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Bicuspid Aortic Valve Medication
My 4 year old has bicuspid aortic valve. I think he also has adhd. What are his options as far as medications go?
Many: Uncomplicated bicuspid aortic valve--that is, without obstruction or leakiness--should not affect your child's medication options. Most cardiologists recommend a screening ECG after starting an adhd medication. Please see your child's cardiologist to discuss your specific options. ...Read moreSee 3 more doctor answers
A valve is a structure that regulates the direction of flow. The heart is a special kind of pump. It moves blood by squeezing and relaxing. There are 4 chambers and each chamber has a valve. This keeps blood from moving backwards when the heart squeezes. When a chamber squeezes it lets the blood move forward but when the chamber is relaxed it prevents the blood from ...Read more
I have a bicuspid aortic valve and I've also had pericarditis once. Is it safe for me to use minoxidil for beard grotwh?
I'm not on any medications.
Needs to be followed: The normal aortic valve has 3 leaflets but the bicuspid valve only has 2. It is the most common valve congenital malformation. About 1-2%. The natural course is for the valve to get stiffer over time and not open wide enough. This is called stenosis. Most pts need aortic valve replacement by their 50-60's. Until that time though it should not have a significant impact. Need antibiotics for dental. ...Read moreSee 1 more doctor answer
Bicuspid valve: The aortic valve normally has three cusps, or leaflets. Some people are born with only two cusps of this valve, and this abnormality does increase the chance that the valve will deteriorate and require replacement. Also associated with the bicuspid aortic valve is a tendency for the first segment of the aorta to enlarge into an aneurysm. A cardiologist should monitor these conditions. ...Read moreSee 2 more doctor answers
Many: The standard approach is a full sternotomy. There are 2 minimally invasive approaches; a mini upper sternotomy and a mini right anterior thoracotomy. If you are having an isolated aortic valve procedure, you should find a surgeon with minimally invasive experience. The transcatheter approach is only used for high risk and inoperable patients and it is contraindicated for bicuspid valves. ...Read moreSee 1 more doctor answer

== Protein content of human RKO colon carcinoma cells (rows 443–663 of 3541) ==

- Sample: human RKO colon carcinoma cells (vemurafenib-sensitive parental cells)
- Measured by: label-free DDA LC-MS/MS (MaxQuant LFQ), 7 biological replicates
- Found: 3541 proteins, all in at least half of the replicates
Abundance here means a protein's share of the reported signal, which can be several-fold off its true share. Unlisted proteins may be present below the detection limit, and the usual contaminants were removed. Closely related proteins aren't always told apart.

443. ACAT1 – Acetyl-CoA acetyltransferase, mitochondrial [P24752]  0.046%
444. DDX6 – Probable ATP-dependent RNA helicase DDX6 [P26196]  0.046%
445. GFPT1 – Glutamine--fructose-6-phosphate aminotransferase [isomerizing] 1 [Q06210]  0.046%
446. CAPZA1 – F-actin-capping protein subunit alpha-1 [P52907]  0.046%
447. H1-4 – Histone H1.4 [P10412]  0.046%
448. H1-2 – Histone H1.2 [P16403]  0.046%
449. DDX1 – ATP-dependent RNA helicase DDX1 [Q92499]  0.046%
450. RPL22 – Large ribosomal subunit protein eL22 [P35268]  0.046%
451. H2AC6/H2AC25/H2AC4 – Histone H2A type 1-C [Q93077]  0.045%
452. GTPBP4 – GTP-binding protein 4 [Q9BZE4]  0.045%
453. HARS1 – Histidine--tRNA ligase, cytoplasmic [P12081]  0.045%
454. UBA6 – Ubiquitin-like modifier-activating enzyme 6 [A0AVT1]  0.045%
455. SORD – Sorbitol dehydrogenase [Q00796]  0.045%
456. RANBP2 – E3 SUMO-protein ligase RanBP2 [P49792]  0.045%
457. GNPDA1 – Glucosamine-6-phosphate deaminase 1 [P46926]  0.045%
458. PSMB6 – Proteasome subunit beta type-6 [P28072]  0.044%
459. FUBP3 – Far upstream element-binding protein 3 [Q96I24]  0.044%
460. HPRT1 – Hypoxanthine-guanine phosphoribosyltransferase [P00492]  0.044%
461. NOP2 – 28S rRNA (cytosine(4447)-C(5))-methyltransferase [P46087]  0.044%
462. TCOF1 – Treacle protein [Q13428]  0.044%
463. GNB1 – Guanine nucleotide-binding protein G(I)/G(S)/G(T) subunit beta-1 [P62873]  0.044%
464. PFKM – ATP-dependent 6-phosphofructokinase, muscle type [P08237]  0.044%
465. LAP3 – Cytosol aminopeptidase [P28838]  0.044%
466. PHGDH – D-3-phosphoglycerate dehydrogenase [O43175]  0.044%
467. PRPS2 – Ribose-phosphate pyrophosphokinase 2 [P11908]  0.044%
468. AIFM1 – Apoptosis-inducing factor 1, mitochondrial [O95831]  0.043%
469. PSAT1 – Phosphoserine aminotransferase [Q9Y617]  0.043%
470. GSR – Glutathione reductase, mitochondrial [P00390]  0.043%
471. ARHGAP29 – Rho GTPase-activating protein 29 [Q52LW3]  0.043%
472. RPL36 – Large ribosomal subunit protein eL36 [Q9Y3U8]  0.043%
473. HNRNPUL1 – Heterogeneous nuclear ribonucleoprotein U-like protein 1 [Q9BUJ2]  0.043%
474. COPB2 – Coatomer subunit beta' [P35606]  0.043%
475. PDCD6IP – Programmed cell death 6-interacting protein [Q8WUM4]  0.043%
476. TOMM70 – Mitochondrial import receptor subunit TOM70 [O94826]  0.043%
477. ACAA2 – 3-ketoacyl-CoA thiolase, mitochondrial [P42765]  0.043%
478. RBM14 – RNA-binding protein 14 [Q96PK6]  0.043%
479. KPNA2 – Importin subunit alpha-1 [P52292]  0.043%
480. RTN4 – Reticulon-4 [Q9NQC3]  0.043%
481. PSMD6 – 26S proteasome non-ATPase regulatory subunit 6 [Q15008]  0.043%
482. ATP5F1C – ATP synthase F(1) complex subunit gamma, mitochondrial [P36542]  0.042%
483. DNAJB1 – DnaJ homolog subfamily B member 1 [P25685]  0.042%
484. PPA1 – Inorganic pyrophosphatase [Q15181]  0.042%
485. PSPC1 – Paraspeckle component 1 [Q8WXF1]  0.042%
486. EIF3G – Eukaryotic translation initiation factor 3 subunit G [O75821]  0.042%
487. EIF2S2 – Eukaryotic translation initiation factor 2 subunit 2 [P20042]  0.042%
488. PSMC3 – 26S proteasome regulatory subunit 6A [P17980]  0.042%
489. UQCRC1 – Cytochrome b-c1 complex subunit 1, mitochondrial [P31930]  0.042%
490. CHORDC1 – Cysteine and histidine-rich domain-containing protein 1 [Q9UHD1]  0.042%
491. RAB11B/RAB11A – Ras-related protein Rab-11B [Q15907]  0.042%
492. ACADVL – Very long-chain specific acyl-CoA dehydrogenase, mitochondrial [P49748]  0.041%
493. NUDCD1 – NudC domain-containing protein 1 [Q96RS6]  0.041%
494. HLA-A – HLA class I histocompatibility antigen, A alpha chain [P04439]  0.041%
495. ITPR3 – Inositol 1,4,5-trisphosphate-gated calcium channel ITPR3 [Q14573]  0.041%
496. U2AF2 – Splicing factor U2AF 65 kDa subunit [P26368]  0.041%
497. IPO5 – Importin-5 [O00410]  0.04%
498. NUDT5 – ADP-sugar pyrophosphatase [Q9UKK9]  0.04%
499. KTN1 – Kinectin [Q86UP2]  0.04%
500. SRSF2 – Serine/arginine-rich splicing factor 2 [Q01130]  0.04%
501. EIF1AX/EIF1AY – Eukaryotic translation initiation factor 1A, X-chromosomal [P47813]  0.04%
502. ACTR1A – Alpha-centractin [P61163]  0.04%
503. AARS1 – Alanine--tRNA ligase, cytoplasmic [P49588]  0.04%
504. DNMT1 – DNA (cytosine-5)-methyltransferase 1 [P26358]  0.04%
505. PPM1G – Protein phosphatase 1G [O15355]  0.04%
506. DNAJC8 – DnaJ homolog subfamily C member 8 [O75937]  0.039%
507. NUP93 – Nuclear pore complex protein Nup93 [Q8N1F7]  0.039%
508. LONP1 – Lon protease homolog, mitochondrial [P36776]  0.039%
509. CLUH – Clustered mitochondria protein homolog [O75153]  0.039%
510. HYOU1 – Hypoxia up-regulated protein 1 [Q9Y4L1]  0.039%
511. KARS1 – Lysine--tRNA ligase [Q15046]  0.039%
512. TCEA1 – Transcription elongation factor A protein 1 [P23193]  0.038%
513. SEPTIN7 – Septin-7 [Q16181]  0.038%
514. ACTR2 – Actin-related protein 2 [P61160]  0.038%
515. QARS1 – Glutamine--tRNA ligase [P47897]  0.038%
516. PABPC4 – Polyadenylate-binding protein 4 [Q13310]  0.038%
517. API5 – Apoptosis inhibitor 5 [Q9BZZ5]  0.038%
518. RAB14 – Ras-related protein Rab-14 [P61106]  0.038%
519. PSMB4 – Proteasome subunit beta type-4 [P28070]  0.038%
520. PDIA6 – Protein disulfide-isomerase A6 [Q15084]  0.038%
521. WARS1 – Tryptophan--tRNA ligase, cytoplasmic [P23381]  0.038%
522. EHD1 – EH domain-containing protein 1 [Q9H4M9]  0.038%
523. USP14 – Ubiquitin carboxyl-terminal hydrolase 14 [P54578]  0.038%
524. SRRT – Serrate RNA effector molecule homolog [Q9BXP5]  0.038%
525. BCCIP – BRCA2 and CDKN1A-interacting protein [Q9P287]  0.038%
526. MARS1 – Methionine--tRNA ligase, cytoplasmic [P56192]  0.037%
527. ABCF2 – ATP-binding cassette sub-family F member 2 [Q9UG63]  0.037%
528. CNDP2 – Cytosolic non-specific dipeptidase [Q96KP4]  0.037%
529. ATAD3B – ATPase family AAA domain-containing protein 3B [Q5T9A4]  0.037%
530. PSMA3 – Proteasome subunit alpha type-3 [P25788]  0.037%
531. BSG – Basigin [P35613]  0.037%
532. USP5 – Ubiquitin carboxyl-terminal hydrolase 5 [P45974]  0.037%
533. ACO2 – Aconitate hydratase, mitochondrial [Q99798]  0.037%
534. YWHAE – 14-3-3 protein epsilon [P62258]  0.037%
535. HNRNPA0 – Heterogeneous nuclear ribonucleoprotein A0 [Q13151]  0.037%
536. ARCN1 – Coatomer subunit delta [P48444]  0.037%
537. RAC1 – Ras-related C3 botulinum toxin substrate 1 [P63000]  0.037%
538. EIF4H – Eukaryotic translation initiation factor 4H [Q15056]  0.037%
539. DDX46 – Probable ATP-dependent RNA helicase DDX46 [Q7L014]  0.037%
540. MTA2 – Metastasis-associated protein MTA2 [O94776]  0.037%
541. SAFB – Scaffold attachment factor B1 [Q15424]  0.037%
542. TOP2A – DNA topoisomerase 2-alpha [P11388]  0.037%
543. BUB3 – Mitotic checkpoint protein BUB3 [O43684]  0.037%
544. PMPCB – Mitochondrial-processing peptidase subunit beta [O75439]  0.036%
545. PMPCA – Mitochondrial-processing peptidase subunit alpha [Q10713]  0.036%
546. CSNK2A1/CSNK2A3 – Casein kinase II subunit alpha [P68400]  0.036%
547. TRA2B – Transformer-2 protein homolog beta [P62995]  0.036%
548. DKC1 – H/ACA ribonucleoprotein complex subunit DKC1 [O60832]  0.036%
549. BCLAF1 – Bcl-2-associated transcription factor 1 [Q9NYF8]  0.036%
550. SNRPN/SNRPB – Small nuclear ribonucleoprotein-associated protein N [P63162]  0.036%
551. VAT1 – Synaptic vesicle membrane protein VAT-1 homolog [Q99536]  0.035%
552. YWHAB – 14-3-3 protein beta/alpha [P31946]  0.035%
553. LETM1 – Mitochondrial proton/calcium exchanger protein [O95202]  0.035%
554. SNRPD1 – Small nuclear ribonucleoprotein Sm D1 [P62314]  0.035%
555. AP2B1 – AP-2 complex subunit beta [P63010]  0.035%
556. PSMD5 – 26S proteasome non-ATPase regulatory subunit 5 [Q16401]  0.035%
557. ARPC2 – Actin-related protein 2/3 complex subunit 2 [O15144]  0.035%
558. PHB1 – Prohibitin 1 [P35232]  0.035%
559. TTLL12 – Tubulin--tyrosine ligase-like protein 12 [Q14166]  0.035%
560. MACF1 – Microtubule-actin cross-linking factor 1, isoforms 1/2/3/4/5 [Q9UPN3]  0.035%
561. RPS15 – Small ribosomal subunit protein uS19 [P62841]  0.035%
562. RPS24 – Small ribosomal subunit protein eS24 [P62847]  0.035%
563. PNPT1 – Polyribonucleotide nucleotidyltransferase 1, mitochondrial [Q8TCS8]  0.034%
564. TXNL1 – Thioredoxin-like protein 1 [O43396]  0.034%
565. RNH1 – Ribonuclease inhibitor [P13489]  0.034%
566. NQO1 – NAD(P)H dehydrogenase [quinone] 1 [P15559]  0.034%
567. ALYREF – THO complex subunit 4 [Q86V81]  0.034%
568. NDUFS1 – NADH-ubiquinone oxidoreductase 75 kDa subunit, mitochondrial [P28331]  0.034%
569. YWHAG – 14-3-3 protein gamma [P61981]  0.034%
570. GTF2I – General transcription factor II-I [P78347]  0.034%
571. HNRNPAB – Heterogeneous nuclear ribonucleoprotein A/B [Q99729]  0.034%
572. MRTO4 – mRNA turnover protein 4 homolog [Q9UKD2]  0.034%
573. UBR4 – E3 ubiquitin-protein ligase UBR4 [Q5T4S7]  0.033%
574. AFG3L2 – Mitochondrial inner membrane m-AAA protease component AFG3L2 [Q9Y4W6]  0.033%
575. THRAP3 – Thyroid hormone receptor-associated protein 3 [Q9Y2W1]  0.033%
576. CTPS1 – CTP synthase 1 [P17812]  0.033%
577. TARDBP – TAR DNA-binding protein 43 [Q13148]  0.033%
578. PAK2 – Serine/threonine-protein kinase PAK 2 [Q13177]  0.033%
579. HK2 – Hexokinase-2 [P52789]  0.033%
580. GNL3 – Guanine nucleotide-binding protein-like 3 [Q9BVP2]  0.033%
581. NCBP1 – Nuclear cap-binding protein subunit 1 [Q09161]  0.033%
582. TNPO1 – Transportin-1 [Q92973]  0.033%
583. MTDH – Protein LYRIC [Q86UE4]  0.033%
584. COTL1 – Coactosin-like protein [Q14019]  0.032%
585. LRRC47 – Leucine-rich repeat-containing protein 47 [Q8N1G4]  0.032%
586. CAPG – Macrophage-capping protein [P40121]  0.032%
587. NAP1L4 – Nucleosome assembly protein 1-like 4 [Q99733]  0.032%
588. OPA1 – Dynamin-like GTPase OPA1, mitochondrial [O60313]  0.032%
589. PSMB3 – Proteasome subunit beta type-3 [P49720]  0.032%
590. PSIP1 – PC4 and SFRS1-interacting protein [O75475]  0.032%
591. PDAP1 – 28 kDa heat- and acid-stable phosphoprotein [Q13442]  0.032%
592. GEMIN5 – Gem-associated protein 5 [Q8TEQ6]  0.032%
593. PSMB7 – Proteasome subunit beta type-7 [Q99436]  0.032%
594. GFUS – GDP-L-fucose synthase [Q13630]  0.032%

Aortic valve: Normal aortic valve has three leaflets. Bicuspid aortic valve developmental abnormality that has two leaflets instead of three. Looks like fish mouth. Prone to disease over time does create murmur frequently. Calcium deposits on valve can cause aortic stenosis limited excursion restricts flow. Can be higher risk for infection. ...Read moreSee 1 more doctor answer
Later in life: Bicuspid aortic valve typically causes problems around 50 years of age even though the problem is present at birth. The rule of thumb is that one third of patients develop aortic stenosis, one third of patients develop aortic regurgitation, and one third of patients remain asymptomatic. ...Read more
Need f/u: There is a strong likelihood that you will need to have your aortic valve replaced with/without aortic root reconstruction sometime during your life. But it's not 100%. You will need annual follow up with a cardiologist. ...Read more
Can be: At times, because a bicuspid aortic valve is associated with either aortic insufficiency, aortic stenosis, chest pain and shortness of breath. This patient should avoid strenuous exercise. Usually will lead to aortic valve replacement by the age of 45-60. ...Read moreSee 1 more doctor answer
Valve Replacement: If you have a bicuspid aortic valve (normally there are 3 leaflets, but in this case 2 are fused together from birth) the valve often develops either leakiness/ regurgitation or stiffness / stenosis. The treatment is open heart surgery with valve replacement. This could be either a tissue valve or a mechanical valve. Check with your doctor for advice. ...Read more
No surgery: Bicuspid aorta is not indication for surgery. However, with age, bicuspid aorta may progress to aortic stenosis (when valve opening is severely limited). Surgery for aortic stenosis is performed only when the aortic valve area is severely or critically reduced (and not before). Progression from bicuspid aorta to aortic stenosis may take years or decades (even sometimes never) to take place. ...Read more
My 3 month old has been told they may have a unicuspid or bicuspid aortic valve but cardio isn't sure yet. if it is none of them what can it be?
MGT: More details describing symptoms and the quality of the murmur would be helpful in answering your question. If there is any respiratory difficulty, sweating, feeding difficulty and/or poor growth, please see the ED right away. A virtual in box consultation can be booked online and his ECHO uploaded for review. ...Read more
The aortic valve is one of 4 valves in the heart, each of which separates 2 cardiac chambers. It opens when blood is actively ejected from the left ventricle into the aorta artery, to be carried to the rest of the body. It then closes firmly to prevent blood from flowing backwards, while it passively continues to flow forward to body's vital organs. When next heartbeat ...Read more
Normal aortic valve has three leaflets. Bicuspid aortic valve developmental abnormality that has two leaflets instead of three. Looks like fish mouth. Prone to disease over time does create murmur frequently. Calcium deposits on valve can cause aortic stenosis limited excursion restricts flow. Can be ...Read more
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